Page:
Personalities | The Eagles | Seventies | Rock
The Eagles defined the sound of California in the 1970s and were its most successful exponents. The band formed out of the Los Angeles country rock scene in 1971 when guitarist Glenn Frey (born 6 November 1948), drummer Don Henley (born 22 July 1947), guitarist Bernie Leadon (born 19 July 1947) and bassist Randy Meisner (born 8 March 1946) were recruited as Linda Ronstadt’s group for her Silk Purse (1970) album tour.
Hitting Solid Gold
Frey had previously played with Bob Seger and J.D. Souther, Leadon with The Flying Burrito Brothers and Dillard-Clark, Meisner with Poco and Ricky Nelson, Henley with Shiloh. They were accomplished musicians and singer-songwriters and after working with Ronstadt they decided to form their own band.
They came to London to record their debut album, The Eagles (1972), with producer Glyn Johns (The Rolling Stones, The Who, Steve Miller), polishing the country rock of The Byrds and The Flying Burrito Brothers with a harder sound and carefully arranged harmonies. The Eagles went gold in America, spawning three hit singles: ‘Witchy Woman’, ‘Take It Easy’ (written by Frey with Jackson Browne) and ‘Peaceful Easy Feeling’.
They returned to London for Desperado (1973), a conceptual album that drew parallels with cowboy culture and the rock’n’roll lifestyle. It was less successful, although the title track was covered by Linda Ronstadt, The Carpenters and Bonnie Raitt, and ‘Tequila Sunrise’ became one of their most popular songs. For On The Border (1974) The Eagles switched to Los Angeles and producer Bill Szymczyk (who would produce their subsequent albums), adding guitarist Don Felder (born 21 September 1947) to the line-up. Their slicker, sharper sound brought them their first US No. 1 with ‘Best Of My Love’. One Of These Nights (1975) established The Eagles as one of America’s biggest bands. It topped the US charts for five weeks and included three big hits – ‘One Of These Nights’, ‘Lyin’ Eyes’ and ‘Take It To The Limit’ – that all charted in the UK along with the album.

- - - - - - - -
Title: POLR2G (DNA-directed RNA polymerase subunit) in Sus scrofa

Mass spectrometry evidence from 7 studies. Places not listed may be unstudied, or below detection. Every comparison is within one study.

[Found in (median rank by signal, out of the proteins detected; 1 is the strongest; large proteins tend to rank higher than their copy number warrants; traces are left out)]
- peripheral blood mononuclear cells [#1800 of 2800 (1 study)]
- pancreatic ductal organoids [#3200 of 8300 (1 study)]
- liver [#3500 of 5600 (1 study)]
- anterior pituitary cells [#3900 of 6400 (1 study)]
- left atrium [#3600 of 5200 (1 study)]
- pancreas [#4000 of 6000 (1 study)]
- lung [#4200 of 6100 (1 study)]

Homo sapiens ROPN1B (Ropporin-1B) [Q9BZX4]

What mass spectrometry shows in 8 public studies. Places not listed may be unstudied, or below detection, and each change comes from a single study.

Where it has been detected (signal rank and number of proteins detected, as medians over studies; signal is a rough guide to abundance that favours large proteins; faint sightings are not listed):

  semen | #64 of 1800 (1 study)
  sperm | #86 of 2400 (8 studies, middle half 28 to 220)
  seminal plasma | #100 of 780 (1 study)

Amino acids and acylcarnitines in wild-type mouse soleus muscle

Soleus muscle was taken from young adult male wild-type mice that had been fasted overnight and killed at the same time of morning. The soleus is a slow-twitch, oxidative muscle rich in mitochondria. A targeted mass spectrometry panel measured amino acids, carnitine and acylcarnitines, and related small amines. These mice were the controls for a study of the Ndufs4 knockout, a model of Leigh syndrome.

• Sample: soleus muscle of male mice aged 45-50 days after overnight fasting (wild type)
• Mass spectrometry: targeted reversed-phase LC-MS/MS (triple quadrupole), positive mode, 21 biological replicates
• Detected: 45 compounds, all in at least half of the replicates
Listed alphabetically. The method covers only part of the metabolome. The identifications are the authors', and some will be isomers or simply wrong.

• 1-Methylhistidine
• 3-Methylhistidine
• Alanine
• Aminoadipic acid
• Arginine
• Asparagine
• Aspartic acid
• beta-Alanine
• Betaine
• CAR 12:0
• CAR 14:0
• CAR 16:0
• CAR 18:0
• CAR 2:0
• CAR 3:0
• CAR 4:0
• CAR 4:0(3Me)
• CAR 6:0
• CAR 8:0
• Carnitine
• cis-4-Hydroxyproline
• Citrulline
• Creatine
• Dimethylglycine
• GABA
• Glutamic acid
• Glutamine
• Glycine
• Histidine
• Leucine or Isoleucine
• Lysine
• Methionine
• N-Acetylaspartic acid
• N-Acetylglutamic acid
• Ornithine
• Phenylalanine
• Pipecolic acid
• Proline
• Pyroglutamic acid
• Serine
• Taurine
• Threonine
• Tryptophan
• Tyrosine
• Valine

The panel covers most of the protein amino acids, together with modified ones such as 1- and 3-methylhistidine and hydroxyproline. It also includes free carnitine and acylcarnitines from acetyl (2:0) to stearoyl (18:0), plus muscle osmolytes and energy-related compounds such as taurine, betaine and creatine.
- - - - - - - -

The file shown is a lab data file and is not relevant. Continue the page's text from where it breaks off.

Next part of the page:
The Eagles’ increasingly commercial style, spiraling success and internal tensions caused a disaffected Leadon to leave in 1976. He was replaced by guitarist Joe Walsh (born 20 November 1947), who was previously in The James Gang and had released several solo albums.
Hotel California (1976) was The Eagles’ pinnacle. Painstakingly recorded, it caught the full decadence of their vision of the American dream in a blaze of guitars, acerbic lyrics and tight harmonies. It was No. 1 in America for eight weeks, produced two No. 1 singles – ‘New Kid In Town’ and the title track – and won five Grammy Awards.
Meisner bailed out in late 1977. His replacement was bassist Timothy B. Schmit (born 30 October 1947) who had followed Meisner into Poco. But it was another two years before The Eagles completed their next album as their obsessive quest for perfection and strained relations hampered their creativity. The Long Run...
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